With custom maps, JMP allows you to visualize data in location context. In this talk, director of R&D Shannon Conners discusses how she used JMP to understand and visualize personal fitness data. Collected over multiple years, and on various personal devices, the data had all the issues you’d expect with manually entered logs (e.g. redundancy of exercise names, missing workout details and others). Shannon shows you how to clean up your dirty data with JMP Recode scripts, then places the training metrics in context – with a custom muscle-area shape files, incorporating body shape maps as graphical selection filters in dashboards, and using selection filters to click on various body areas to drill down into detailed graphs.
JMP offers top-notch Help tools and documentation on its website. But suppose you don’t know what to search for, or maybe you’re working inside the software and are curious about what a particular command or feature in JMP actually does. The Question Mark Tool in JMP is a quick and easy way to get answers immediately… from inside JMP. In this episode of Help!, Ross Metusalem shows you how to use the Question Mark Took, your direct route from within JMP to the appropriate section in Help Documentation.
“Dear Dr. DOE, is one factor at a time OK when my continuous factor settings depend on my categorical levels?” JMP’s Don McCormack once again assumes the identity of Dr. DOE to answer this question, a real-world one he recently received from a JMP user in the chemical industry. In a simple experiment where factor A is categorical and B continuous, they wondered, what happens when the B settings depend on which A level is being used? The good news is you don’t need to set up a separate design for each A level. JMP has a better way. Watch as Doctor Dr. DOE takes you through the steps needed to build such an experiment and how best to analyze the results.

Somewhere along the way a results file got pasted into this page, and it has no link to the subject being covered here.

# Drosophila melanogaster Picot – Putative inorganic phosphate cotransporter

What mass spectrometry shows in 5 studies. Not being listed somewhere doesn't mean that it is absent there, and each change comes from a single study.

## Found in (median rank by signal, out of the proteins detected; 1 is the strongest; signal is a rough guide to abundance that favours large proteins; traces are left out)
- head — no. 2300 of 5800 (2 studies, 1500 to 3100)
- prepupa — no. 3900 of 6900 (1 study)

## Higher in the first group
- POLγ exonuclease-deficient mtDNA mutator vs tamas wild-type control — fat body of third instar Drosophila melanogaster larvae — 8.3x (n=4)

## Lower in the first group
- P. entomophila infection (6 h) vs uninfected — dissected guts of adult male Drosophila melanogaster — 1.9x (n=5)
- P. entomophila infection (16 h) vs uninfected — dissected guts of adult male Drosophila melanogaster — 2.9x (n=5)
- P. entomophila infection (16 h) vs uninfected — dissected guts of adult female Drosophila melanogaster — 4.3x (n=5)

JMP has supported the reading and writing of images for some time; it now supports images with multiple frames such as animated GIFs. In this episode of Have You Tried, JMP’s Ryan DeWitt demonstrates how to record and save a bubble plot GIF animation using the flu sample data in JMP for Windows without JMP Scripting Language (JSL).
In the inaugural installment of JMP On Air’s new series, Quality Corner, Systems Engineer Alisa Hunt-Lowery introduces you to concept of Statistical Process Control (SPC). With JMP, you can easily measure variation and assess your measurement system. Using an example of driving your car into a garage, Alisa shares how JMP can help you asses the process capability and help you determine if your process can meet your specifications. Alissa also discusses control charts, what type to use (for both continuous and discrete data) and how to create control charts in JMP to see if your process is in statistical control.
JMP’s Tables Menu contains functions that allow you to further explore your data. In this episode of JMP In Action, Senior Systems Engineer Martin Demel shows you how to split, stack and subset your data to both fit the analysis purpose and to manipulate the data without the need to recode. Follow along as Martin uses blood pressure data to further explore what he considers the most helpful aspects of the Tables Menu.
Today’s JMP Tip of the Day comes from a request made by a JMP Community member, who asked how to make combined data tables in JMP. Using data from a semiconductor wafer manufacturing process, Pete and Mary show us how to combine the results from several tables in a JMP report window and even offer shortcut tips for managing the resulting data table.